Assignment #1 – Shiraz/Syrah blends
To start wine assignments in 2016 we are starting similar to how we started 2015, with Shiraz/Syrah, Australia’s most planted 1, and arguably most known grape varietal. Australia is known for blending Shiraz with other varietals, notably Cabernet Sauvignon (Australia’s most famous Shiraz, the Penfolds Grange has a small percentage of Cabernet Sauvignon in most vintages), and these blends fills in the gaps where a straight shiraz cannot (be it aroma, taste, body, texture etc). In France, where the varietal is known as Syrah, it can be found in blends with Grenache (southern Rhône) and Viognier (northern Rhône). In general, Shiraz/Syrah blends with white varietals, such as Viognier, tend to enhance the aroma of the wine while blends with other red varietals tend to change the body and taste on the palate.
The aim of this assignment is to try and taste what other varieties bring to the table in a Shiraz blend. For this you might even want to have a 100% Shiraz/Syrah tasted side-by-side with your blend to assess what’s added to the experience in a blend. For example you might find the aroma on a Shiraz Viognier blend quite different (enhanced even), compared to a straight Shiraz but on the palate the difference is more subtle.
Keys descriptions to look for:
- Does it smell like a Shiraz/Syrah or is there something more?
- Light-medium bodied or more towards the fuller end of the spectrum?
- Based on what you expect of Shirazs/Syrahs from the region, is the blend different?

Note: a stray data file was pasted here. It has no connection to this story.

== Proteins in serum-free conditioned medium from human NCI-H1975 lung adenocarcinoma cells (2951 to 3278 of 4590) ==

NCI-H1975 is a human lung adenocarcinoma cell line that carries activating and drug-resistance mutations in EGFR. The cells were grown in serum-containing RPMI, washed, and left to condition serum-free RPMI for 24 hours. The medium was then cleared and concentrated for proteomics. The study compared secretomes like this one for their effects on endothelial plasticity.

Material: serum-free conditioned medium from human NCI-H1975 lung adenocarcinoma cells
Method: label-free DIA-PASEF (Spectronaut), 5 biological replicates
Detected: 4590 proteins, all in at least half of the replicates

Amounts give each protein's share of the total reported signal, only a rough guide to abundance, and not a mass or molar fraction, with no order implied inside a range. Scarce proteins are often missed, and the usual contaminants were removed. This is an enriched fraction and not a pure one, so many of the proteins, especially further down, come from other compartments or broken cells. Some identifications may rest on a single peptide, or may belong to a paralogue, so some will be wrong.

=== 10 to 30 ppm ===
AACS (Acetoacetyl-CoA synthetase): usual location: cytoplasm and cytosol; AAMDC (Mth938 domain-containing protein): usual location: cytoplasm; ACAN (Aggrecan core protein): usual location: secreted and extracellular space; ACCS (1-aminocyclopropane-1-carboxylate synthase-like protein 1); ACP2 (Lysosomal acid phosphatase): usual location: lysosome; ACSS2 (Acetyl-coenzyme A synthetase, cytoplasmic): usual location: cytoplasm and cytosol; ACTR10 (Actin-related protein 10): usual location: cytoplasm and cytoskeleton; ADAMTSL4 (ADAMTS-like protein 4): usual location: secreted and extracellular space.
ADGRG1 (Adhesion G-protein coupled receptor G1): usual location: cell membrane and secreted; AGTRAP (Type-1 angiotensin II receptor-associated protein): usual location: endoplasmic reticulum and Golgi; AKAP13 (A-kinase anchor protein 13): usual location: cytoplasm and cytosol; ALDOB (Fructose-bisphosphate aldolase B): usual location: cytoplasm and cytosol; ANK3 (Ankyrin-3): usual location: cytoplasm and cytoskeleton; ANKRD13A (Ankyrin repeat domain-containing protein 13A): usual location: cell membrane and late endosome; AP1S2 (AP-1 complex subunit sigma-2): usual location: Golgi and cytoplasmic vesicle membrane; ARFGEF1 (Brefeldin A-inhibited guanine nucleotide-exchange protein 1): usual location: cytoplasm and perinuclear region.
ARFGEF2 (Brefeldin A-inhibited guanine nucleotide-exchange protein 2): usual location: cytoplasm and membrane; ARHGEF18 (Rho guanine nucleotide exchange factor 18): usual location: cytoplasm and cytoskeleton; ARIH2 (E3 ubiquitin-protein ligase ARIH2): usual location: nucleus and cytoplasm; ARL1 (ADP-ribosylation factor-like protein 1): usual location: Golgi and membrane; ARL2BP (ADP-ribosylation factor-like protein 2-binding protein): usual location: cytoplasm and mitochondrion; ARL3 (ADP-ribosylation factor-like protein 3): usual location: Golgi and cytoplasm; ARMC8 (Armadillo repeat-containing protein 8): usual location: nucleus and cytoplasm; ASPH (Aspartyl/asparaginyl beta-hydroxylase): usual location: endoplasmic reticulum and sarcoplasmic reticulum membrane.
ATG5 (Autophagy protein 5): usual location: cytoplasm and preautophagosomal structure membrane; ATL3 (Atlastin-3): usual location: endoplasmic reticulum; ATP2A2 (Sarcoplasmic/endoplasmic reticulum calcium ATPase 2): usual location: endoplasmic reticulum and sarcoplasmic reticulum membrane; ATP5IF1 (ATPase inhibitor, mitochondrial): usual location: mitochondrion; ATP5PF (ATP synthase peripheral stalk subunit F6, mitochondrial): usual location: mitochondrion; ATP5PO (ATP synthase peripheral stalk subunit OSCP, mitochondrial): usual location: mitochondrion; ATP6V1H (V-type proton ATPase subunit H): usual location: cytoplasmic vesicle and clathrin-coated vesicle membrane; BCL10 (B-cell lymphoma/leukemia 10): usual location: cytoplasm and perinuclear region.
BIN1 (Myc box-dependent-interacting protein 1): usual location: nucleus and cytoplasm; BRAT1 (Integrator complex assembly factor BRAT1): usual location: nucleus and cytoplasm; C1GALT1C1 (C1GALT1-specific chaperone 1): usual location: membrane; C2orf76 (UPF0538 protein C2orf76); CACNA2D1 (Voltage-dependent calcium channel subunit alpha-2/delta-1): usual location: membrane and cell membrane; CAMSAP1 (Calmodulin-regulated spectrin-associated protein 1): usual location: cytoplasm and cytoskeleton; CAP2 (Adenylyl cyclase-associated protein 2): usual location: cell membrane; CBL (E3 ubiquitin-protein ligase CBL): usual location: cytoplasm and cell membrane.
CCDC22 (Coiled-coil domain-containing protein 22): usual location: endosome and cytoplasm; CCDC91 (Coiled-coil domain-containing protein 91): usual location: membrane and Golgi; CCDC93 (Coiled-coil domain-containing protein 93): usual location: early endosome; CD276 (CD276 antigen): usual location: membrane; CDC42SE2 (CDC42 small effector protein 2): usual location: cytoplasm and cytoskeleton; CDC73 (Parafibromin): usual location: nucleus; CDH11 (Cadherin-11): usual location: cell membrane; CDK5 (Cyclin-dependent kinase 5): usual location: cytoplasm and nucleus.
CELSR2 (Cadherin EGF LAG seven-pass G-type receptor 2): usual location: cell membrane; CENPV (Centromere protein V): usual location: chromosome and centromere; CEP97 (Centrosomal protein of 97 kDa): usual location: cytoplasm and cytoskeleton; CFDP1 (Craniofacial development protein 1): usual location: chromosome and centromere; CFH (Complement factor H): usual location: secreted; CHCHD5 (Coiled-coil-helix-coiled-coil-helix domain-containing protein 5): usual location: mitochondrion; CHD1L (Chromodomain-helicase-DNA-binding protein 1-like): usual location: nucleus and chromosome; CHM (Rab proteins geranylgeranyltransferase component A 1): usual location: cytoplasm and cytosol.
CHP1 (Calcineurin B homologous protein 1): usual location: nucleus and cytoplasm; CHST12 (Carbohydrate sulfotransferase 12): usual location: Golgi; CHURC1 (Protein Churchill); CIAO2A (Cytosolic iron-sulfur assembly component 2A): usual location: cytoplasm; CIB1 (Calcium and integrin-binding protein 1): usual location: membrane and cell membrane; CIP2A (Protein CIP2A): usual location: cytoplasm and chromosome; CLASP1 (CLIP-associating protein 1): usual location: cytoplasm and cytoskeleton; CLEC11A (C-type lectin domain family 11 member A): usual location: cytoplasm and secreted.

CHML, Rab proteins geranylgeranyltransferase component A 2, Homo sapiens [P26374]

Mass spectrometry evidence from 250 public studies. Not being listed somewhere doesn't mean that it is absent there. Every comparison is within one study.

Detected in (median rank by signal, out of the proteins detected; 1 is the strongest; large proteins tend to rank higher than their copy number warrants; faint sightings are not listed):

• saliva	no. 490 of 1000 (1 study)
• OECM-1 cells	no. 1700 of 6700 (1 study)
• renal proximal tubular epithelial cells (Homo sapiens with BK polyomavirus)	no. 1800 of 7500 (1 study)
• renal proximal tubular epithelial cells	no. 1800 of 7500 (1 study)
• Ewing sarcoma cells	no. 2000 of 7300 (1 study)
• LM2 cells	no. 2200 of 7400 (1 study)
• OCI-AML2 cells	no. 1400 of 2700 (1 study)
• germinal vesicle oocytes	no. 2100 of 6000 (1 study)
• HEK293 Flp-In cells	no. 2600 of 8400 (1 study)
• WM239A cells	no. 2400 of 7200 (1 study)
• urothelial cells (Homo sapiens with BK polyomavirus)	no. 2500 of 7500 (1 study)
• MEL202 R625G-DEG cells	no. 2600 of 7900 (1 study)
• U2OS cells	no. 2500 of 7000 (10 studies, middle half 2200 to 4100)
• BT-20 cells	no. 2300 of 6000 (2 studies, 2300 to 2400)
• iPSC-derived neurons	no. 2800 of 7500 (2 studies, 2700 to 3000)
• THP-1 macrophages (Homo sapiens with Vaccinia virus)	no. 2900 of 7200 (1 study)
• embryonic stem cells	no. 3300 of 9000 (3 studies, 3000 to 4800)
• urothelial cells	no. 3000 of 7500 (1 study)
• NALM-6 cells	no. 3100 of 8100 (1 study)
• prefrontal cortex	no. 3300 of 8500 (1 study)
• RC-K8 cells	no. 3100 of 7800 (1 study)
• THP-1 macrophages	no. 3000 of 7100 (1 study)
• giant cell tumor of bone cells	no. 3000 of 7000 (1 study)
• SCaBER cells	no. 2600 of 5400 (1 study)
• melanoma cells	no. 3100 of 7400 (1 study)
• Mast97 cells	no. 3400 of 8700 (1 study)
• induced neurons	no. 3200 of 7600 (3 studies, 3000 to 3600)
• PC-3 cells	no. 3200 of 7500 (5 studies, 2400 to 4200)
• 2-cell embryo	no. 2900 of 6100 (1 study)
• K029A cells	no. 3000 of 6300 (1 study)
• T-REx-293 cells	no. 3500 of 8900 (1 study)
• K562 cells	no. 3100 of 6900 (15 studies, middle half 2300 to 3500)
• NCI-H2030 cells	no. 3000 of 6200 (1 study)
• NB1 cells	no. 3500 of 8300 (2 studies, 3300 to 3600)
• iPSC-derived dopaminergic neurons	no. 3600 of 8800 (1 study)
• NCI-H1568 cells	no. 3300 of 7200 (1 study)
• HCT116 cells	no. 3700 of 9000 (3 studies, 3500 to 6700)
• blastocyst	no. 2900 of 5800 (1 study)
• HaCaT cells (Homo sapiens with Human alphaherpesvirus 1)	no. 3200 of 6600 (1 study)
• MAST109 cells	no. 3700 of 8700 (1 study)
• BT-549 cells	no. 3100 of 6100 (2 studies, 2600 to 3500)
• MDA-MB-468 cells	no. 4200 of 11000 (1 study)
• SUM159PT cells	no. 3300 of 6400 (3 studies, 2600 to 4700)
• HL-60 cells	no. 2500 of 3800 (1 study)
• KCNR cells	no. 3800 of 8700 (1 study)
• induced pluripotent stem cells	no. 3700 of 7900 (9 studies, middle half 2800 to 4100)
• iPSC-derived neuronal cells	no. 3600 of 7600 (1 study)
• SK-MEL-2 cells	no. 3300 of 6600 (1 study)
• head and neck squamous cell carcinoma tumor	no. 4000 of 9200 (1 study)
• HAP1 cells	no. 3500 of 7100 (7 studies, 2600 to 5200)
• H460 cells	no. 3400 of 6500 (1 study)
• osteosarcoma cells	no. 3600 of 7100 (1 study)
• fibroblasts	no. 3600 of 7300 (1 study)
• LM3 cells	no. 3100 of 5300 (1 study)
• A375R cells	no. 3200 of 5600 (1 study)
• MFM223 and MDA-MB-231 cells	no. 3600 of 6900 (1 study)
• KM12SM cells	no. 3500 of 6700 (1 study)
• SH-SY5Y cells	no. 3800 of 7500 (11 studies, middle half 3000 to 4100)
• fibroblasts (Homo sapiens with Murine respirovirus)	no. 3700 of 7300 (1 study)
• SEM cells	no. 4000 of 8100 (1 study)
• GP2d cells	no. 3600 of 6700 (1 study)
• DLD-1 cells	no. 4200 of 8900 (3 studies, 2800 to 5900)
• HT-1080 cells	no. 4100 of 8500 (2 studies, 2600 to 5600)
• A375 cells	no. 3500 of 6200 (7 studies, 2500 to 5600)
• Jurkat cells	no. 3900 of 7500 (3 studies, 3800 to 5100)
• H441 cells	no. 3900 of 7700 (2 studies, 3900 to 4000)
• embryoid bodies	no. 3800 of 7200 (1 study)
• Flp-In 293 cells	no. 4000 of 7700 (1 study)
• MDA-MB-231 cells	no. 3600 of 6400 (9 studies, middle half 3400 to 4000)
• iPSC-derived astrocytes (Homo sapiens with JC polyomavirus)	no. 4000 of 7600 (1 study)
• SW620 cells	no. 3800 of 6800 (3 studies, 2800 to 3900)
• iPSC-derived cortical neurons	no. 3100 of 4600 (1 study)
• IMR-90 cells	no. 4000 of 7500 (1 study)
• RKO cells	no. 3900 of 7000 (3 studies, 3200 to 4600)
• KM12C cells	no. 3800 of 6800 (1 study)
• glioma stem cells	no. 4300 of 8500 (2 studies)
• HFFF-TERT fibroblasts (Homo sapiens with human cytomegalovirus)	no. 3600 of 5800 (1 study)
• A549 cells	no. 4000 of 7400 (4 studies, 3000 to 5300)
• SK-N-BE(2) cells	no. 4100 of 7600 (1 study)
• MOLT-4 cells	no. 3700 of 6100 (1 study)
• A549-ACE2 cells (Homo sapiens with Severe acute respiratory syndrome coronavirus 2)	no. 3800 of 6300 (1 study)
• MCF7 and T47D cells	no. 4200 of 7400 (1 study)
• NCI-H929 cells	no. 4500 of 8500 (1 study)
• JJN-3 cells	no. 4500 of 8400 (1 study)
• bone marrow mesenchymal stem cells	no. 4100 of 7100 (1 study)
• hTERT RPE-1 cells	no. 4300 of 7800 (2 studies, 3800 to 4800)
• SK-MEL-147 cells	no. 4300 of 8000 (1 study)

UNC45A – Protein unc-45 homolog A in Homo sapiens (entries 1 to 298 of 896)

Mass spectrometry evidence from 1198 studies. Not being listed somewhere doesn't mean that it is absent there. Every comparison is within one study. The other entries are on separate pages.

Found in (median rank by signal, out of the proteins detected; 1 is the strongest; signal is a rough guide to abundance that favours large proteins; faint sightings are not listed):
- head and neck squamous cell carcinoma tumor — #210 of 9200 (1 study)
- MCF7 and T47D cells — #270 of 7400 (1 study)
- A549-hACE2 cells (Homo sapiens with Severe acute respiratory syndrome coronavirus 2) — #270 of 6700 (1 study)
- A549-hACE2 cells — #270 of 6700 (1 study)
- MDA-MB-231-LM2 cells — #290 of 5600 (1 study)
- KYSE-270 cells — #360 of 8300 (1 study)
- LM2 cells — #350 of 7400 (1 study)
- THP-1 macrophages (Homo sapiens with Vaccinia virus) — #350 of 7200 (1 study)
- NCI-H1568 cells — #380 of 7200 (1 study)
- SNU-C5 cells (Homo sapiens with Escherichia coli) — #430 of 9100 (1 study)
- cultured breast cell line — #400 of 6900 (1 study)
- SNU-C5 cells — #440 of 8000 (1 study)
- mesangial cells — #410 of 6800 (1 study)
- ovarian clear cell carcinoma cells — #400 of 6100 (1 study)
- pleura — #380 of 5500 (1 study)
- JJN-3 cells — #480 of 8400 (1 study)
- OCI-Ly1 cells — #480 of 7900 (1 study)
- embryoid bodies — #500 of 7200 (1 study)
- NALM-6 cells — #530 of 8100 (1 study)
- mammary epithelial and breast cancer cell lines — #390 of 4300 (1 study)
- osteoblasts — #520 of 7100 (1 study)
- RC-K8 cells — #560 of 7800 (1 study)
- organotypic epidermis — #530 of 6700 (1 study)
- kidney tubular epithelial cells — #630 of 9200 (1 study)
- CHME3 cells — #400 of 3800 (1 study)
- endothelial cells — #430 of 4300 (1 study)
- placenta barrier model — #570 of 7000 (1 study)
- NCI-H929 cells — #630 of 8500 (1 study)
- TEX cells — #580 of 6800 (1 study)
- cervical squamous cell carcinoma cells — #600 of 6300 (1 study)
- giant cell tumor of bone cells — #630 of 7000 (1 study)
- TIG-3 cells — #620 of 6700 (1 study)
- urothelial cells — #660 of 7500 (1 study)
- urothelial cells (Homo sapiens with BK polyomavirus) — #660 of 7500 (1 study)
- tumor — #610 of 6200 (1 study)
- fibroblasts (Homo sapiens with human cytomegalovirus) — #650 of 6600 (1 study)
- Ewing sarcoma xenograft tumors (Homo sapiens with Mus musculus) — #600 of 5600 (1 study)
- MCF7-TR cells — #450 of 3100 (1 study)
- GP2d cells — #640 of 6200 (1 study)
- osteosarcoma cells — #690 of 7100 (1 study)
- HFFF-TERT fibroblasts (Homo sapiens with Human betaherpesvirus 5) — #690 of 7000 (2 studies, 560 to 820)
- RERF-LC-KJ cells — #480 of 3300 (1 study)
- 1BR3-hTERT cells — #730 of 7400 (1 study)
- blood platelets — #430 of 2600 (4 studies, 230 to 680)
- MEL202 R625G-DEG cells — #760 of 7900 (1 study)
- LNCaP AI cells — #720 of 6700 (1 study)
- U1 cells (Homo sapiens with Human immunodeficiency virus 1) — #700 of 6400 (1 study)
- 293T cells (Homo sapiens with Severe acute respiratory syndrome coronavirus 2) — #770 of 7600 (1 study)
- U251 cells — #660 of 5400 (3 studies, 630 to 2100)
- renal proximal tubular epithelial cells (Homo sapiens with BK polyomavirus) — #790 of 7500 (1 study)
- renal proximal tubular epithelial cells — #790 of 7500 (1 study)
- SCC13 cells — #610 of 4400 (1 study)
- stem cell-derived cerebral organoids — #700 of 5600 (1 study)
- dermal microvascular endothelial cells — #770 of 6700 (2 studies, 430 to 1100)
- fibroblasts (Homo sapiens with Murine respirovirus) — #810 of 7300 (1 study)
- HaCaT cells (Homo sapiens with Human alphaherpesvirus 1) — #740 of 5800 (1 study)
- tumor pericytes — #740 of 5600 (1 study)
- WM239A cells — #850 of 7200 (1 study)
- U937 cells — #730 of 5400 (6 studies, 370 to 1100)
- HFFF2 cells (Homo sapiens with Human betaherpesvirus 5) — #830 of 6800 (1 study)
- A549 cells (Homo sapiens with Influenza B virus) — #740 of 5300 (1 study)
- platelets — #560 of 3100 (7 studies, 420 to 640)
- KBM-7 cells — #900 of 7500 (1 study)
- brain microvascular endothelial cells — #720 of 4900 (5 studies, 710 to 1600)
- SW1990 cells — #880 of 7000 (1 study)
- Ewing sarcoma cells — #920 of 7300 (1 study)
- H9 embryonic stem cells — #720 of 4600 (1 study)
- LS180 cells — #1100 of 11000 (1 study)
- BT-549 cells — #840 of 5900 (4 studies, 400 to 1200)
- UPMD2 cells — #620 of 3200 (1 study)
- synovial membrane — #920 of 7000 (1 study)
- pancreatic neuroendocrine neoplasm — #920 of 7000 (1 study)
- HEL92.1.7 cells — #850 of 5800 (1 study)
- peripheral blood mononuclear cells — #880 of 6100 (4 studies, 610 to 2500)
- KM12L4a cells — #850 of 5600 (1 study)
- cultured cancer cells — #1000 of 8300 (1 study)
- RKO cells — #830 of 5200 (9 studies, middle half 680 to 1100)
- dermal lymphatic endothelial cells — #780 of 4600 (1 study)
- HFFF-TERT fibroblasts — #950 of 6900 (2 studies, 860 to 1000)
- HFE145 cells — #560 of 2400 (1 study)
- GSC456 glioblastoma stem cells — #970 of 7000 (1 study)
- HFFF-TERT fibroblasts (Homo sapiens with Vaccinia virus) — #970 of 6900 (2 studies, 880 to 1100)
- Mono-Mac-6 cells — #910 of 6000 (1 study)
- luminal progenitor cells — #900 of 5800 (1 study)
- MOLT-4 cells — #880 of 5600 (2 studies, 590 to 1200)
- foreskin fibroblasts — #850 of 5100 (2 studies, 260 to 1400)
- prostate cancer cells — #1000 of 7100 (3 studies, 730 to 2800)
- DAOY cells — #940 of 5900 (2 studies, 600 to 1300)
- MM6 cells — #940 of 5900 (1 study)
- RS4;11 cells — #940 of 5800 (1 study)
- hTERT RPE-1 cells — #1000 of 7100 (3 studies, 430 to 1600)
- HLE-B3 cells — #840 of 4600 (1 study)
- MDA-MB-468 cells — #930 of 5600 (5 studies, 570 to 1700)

- What fruit flavours do you taste, and what flavours can you associate with the blended varietal?
- What do you like in the blend and what do you prefer in a straight Shiraz/Syrah?
- Is the oak flavour present?
I’ll suggest a few wines fitting the assignment in case you need ideas. Feel free to ignore these and just find something new or something you want to revisit with the assignment in mind.
$20-$40 per bottle
*d’Arenberg The Laughing Magpie Shiraz Viognier – A good value wine from McLaren Vale showcasing a warm-climate style. Look for aromatics from the Viognier.
*Lark Hill Shiraz Viognier – Similar to the above in terms of what you should be looking for but also a different style of Shiraz coming from the cooler Canberra district.
*Teusner The Independent Shiraz Mataro – Another good value wine but from Barossa Valley region. Look for characteristics on the palate you might not expect from a Barossa Shiraz.
*Henschke Henry’s Seven Shiraz Grenache Viognier – A bit of something extra both on the palate and the nose. See if you can pick them out.
*St Hugo Shiraz Cabernet – A classic Australian blend.
$40+ per bottle
*Clonakilla Shiraz Viognier – Cool-climate from the Canberra region. One of the best (if not the best) SV blends in Australia.
*Guigal Brune et Blonde – A famous northern Rhône producer known for Syrah Viognier blends.
This assignment goes over two weeks, finishes on: 7th of March 2016
For instructions on how to submit a review and assignment rules, have a read here. Forum discussions for this theme can be found here.
List of submitted reviews for this assignment:
- Review: Logan – Weemala (2013)
- Review: Yering Station – Shiraz Viognier (2012)
- Review: Taylors – 80 Acres (2014)
- Review: Henschke – Henry’s Seven (2014)
- Review: Penfolds – St. Henri Shiraz (2009)
Can you guess what my focus for this assignment will be?
Not too difficult to make this a pure SV undertaking hahaha
@SammyLee So I understand that GSM are a Southern Rhone blend. Where did Shiraz Viognier originate/become famous? Or for that matter Shiraz Cabernet as well?
@petertan Syrah blends (with white varietals) originate from Northern Rhone, most famous for Syrah Viognier blends is the appellation called Côte-Rôtie.
Shiraz Cabernet is something Australians are famous for, but I’m not sure if we’re the first…
@sammylee Prior to finding out about your Shiraz Viognier fixation I was under the impression that reds were blended with reds and whites with whites. Are there any other red/white blends I’m ignorant of?
Continue the discussion forums.winechatty.com